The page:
Institute of Spinal Disorders
Orthopedic Spine Surgery & General Orthopedic Surgery located in Hurst, TX & Fort Worth, TX
Surgery of any kind is usually the last resort for treating back pain. However, if your back pain doesn’t improve with conservative measures and the exact source of your pain has been identified, you may need a spinal fusion. Robert Myles, MD, FAAOS, and the surgical experts at the Institute of Spinal Disorders in Hurst and Fort Worth, Texas, use advanced surgical techniques, including minimally invasive spinal fusions, to ensure the best outcome for their patients. For a consultation to see if you would benefit from spinal fusion, call the office or schedule an appointment online today.
Spinal Fusion Q & A
What is spinal fusion?
A spinal fusion is a surgical procedure that fuses your spinal bones together to reduce pain caused by movement or to provide more stability in your spine. The surgical team at the Institute of Spinal Disorders performs spinal fusions on both the cervical and lumbar spine.
What types of back problems benefit from spinal fusion?
The team at the Institute of Spinal Disorders may recommend spinal fusion to reduce symptoms caused by a number of common back conditions. Spinal fusion surgery is often used if you have a condition such as:
- Herniated disc
- Degenerative disc disease
- Spinal fracture
- Spinal stenosis
- Spinal tumor
Dr. Myles only recommends a spinal fusion when conservative measures have failed to improve your symptoms, and they can pinpoint the exact source of your pain, which is usually done through diagnostic imaging such as an X-ray or MRI.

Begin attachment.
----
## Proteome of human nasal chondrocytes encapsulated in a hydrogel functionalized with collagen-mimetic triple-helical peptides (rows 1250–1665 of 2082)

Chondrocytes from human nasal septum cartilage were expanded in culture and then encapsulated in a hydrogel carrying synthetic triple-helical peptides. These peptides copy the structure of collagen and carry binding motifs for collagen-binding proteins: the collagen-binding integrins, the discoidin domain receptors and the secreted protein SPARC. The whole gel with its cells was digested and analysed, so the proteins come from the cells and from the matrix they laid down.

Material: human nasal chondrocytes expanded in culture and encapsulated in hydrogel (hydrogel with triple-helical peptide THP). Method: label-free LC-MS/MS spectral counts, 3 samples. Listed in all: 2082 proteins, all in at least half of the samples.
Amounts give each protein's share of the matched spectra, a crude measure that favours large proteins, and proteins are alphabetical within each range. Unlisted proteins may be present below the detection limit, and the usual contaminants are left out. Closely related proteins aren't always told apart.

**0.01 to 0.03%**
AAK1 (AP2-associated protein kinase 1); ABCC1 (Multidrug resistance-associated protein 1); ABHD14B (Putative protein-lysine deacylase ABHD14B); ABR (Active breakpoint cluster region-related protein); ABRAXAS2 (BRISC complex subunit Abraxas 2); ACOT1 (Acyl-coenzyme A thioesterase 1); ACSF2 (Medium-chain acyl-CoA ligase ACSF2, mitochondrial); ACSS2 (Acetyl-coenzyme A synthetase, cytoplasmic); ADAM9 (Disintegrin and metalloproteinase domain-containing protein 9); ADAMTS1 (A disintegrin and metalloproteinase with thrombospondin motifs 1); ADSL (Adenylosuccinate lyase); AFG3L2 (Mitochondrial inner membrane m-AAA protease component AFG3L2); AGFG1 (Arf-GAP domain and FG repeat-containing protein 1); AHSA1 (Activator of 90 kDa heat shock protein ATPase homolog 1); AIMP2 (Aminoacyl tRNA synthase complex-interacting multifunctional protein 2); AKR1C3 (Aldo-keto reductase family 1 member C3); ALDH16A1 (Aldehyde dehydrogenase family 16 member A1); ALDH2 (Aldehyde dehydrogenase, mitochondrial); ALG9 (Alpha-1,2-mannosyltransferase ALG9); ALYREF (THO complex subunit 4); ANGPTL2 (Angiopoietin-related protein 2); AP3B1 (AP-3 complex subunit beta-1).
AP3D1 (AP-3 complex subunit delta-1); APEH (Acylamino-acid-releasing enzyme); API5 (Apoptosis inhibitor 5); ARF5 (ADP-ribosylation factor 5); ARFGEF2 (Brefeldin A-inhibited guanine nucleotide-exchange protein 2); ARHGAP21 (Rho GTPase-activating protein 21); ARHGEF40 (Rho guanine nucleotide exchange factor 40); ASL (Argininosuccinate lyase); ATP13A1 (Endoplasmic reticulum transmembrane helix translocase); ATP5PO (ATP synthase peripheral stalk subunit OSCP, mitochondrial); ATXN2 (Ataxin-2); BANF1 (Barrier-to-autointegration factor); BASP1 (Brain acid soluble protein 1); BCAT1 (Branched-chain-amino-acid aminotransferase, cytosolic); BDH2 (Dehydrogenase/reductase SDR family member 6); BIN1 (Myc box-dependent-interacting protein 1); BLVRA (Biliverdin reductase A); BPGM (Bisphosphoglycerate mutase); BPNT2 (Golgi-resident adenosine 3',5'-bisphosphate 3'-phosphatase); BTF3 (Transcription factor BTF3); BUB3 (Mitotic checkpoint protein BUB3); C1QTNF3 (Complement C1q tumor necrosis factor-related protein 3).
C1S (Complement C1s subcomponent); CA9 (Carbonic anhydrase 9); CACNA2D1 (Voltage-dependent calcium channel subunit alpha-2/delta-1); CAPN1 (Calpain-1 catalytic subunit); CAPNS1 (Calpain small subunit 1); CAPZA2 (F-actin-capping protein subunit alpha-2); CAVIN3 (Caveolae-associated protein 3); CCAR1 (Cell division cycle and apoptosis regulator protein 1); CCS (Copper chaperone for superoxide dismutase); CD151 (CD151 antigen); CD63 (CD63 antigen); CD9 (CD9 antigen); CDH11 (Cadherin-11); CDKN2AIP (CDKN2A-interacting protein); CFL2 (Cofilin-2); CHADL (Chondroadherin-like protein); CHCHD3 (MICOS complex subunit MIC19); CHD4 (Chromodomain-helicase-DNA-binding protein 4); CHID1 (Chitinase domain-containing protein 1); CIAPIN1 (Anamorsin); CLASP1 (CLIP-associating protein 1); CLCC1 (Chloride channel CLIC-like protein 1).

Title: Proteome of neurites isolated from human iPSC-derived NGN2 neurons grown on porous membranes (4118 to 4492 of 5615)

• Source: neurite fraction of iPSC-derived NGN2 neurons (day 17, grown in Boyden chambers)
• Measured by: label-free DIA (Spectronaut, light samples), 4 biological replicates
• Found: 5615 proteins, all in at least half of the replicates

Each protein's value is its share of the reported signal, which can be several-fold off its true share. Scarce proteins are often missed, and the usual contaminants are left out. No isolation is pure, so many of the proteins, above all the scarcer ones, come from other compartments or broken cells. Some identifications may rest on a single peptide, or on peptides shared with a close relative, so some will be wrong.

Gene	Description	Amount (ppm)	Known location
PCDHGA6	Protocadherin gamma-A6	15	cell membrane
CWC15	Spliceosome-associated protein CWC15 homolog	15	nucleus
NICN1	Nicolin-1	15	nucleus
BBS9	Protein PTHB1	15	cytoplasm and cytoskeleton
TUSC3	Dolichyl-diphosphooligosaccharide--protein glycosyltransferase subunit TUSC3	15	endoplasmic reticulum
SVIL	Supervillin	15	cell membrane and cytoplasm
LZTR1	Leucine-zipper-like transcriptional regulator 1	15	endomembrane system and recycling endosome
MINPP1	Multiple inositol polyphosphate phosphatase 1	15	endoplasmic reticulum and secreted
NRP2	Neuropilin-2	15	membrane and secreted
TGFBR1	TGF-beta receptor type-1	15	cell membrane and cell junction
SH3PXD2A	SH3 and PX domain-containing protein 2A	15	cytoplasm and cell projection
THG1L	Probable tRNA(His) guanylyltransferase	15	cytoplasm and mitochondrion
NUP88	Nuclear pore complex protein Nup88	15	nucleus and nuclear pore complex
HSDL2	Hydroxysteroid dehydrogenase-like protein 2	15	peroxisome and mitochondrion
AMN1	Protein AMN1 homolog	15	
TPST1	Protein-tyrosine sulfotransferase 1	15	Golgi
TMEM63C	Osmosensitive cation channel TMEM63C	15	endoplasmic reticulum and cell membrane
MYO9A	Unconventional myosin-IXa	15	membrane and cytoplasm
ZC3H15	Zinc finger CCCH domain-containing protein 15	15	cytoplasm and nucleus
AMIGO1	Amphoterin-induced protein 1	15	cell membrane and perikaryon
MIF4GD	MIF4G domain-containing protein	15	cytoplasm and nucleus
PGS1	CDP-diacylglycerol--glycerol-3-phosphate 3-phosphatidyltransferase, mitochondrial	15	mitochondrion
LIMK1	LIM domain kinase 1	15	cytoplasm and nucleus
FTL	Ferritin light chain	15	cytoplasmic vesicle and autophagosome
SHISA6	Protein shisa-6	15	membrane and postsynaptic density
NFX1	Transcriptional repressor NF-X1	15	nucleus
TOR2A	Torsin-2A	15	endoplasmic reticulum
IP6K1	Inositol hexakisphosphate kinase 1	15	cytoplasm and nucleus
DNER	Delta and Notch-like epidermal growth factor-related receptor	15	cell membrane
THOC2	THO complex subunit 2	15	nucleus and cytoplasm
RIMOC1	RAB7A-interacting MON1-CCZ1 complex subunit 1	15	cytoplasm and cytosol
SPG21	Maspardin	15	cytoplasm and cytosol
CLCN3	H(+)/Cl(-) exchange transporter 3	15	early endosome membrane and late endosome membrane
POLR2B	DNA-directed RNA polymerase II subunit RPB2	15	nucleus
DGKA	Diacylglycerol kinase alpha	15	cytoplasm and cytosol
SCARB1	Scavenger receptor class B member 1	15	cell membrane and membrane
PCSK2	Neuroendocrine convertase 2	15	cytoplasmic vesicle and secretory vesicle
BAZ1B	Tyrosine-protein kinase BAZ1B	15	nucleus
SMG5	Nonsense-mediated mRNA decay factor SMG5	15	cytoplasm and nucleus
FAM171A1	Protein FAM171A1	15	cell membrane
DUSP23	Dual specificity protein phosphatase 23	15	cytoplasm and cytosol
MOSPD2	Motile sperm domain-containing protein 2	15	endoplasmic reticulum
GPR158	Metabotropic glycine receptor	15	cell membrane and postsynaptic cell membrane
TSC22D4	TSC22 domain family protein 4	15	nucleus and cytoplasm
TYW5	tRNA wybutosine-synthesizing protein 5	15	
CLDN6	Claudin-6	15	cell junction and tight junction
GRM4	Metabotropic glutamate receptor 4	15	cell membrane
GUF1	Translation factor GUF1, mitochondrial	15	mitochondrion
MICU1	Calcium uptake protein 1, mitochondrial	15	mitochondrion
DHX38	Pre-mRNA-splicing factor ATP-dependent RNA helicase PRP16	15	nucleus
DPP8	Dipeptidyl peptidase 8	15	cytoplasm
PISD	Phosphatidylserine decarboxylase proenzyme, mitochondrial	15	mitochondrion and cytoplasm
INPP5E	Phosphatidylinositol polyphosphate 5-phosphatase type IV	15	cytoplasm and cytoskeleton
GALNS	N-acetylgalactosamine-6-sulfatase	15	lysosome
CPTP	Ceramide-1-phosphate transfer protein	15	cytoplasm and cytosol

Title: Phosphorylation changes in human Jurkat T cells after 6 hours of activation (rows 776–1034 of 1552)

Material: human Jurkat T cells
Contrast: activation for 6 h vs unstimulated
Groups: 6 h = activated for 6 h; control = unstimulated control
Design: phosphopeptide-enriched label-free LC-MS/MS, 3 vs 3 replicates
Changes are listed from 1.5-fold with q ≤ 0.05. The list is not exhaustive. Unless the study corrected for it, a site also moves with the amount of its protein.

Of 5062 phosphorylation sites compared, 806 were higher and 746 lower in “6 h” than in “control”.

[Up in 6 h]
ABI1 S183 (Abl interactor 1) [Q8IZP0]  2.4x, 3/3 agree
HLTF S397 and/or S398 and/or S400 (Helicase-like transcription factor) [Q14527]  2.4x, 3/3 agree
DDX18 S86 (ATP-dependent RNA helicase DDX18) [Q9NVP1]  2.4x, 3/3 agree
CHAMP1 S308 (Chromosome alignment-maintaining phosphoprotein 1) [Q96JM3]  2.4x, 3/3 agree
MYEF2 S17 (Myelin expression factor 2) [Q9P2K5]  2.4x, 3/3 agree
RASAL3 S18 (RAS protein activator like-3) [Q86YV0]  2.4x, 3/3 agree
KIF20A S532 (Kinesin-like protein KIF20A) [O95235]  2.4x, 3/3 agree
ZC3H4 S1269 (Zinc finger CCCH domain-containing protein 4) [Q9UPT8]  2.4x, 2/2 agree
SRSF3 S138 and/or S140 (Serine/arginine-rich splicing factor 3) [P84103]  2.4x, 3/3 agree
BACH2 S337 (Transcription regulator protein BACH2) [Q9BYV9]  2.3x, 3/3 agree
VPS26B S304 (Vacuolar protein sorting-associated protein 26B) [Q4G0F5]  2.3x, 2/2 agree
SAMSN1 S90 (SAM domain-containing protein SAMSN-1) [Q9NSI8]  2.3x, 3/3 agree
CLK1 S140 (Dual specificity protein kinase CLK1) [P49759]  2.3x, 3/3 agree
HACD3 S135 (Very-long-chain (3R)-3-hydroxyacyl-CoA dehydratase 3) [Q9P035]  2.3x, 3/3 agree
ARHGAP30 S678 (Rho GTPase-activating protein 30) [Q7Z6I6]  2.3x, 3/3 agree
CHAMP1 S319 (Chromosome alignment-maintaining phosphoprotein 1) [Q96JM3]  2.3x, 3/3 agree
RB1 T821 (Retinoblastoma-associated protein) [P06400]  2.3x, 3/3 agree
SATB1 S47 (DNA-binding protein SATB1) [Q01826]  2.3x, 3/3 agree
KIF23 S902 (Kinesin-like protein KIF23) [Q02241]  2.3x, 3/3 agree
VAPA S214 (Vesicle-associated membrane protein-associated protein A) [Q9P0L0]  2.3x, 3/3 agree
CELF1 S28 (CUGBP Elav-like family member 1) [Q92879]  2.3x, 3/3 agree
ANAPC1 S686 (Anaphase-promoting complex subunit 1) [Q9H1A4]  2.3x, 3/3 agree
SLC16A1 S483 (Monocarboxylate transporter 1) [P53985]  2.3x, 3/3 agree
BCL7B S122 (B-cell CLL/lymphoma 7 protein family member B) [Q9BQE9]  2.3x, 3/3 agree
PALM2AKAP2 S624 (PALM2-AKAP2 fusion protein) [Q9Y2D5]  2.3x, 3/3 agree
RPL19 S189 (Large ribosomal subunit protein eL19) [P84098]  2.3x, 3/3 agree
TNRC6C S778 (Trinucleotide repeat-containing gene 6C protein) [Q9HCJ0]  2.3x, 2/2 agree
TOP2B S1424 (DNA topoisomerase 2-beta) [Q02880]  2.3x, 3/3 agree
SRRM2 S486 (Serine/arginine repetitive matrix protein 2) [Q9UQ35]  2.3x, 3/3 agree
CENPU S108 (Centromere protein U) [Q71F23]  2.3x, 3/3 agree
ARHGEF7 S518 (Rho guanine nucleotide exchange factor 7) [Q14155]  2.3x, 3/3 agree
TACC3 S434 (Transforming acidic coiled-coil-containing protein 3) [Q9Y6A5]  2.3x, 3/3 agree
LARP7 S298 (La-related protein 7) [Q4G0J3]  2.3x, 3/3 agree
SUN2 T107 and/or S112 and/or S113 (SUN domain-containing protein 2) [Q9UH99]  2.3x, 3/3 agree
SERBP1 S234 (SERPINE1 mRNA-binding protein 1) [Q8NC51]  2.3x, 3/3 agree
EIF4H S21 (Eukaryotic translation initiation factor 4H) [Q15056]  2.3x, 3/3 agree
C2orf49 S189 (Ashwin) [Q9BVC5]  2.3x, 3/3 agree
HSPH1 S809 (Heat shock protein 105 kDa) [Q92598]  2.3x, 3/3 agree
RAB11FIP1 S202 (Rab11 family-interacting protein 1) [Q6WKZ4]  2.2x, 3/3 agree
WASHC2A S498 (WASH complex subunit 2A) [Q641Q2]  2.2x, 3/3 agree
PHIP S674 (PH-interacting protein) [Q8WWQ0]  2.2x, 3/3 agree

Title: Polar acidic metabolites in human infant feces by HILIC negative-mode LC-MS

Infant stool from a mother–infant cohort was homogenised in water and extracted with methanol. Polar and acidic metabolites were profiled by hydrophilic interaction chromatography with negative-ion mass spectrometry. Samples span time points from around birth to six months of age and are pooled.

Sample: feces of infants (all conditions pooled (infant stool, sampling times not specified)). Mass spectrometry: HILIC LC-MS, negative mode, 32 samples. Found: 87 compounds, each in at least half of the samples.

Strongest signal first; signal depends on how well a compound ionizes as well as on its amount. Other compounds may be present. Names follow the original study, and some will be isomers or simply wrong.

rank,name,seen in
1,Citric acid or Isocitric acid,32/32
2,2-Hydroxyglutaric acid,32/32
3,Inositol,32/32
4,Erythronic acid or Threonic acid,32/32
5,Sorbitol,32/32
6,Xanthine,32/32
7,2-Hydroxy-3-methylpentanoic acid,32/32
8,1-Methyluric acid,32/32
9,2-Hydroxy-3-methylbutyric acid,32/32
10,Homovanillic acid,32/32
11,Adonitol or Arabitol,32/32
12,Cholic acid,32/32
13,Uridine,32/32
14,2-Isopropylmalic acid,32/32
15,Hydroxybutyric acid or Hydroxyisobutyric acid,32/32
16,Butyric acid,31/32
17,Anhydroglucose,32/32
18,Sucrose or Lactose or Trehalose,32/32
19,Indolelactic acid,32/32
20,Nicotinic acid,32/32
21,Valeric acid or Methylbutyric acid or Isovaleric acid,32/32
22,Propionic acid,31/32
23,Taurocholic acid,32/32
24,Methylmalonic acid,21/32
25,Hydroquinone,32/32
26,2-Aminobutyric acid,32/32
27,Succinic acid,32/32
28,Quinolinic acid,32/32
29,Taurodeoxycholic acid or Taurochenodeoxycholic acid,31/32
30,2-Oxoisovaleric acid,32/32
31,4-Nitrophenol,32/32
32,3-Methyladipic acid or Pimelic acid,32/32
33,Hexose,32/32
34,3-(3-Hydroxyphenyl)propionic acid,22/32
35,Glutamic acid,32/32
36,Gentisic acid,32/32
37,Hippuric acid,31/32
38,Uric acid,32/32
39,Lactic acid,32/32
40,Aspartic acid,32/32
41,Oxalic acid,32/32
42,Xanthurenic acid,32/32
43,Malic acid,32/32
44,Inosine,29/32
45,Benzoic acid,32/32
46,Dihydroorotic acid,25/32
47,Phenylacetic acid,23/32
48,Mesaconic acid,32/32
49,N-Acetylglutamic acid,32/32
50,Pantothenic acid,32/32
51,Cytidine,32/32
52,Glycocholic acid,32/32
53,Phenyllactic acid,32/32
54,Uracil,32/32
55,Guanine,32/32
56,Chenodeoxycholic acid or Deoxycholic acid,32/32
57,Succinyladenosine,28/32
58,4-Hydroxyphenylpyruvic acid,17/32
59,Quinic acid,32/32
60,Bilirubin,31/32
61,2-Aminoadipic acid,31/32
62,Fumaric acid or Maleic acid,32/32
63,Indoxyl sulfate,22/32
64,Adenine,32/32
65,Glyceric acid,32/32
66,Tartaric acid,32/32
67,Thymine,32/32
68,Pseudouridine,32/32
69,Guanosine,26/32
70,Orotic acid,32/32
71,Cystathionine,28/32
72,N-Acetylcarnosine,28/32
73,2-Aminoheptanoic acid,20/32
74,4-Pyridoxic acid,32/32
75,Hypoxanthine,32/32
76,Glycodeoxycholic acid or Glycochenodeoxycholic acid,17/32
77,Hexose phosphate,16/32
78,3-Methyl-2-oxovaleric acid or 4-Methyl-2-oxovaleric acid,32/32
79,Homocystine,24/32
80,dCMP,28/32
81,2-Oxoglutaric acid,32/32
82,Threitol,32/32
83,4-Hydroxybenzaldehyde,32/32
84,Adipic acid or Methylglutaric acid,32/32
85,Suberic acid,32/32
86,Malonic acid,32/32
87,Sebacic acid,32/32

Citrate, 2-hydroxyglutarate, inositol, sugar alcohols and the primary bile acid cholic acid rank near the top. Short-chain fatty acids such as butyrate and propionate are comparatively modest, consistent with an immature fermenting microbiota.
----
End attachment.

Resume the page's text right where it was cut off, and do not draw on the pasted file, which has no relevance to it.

What can I expect during a spinal fusion?
At the Institute of Spinal Disorders, Dr. Myles can perform your spinal fusion using a number of different techniques, including a minimally invasive option that reduces the size of your incision and your recovery time. Due to the nature of the procedure, general anesthesia is used, so you’re asleep during your spinal fusion.
Once the incisions are made, Dr. Myles inserts a bone graft between your vertebrae. The spinal bones are then held together with metal plates or rods and screws to keep the bones and graft secure while they fuse together. Your incision is then closed, and you’re brought to the recovery room for monitoring.
A hospital stay of two to three days is usually necessary following a spinal fusion. In some cases, a synthetic substance may be used instead of a bone graft, which stimulates bone growth and speeds up healing.
How long is the recovery following spinal fusion?
Even after a minimally invasive spinal fusion, recovery can be long and painful. Dr. Myles provides specific instructions on what you can and can’t do following your surgery to keep the surgical area immobile so the bones can fuse together. The team at the Institute of Spinal Disorders monitors your progress closely throughout your recovery.
About six weeks after your surgery, you’ll start physical therapy to help you regain strength and mobility. Your treatment is adjusted as needed based on your pain levels and response to therapy.
For compassionate care aimed at improving your quality of life, call the Institute of Spinal Disorders or book an appointment online today.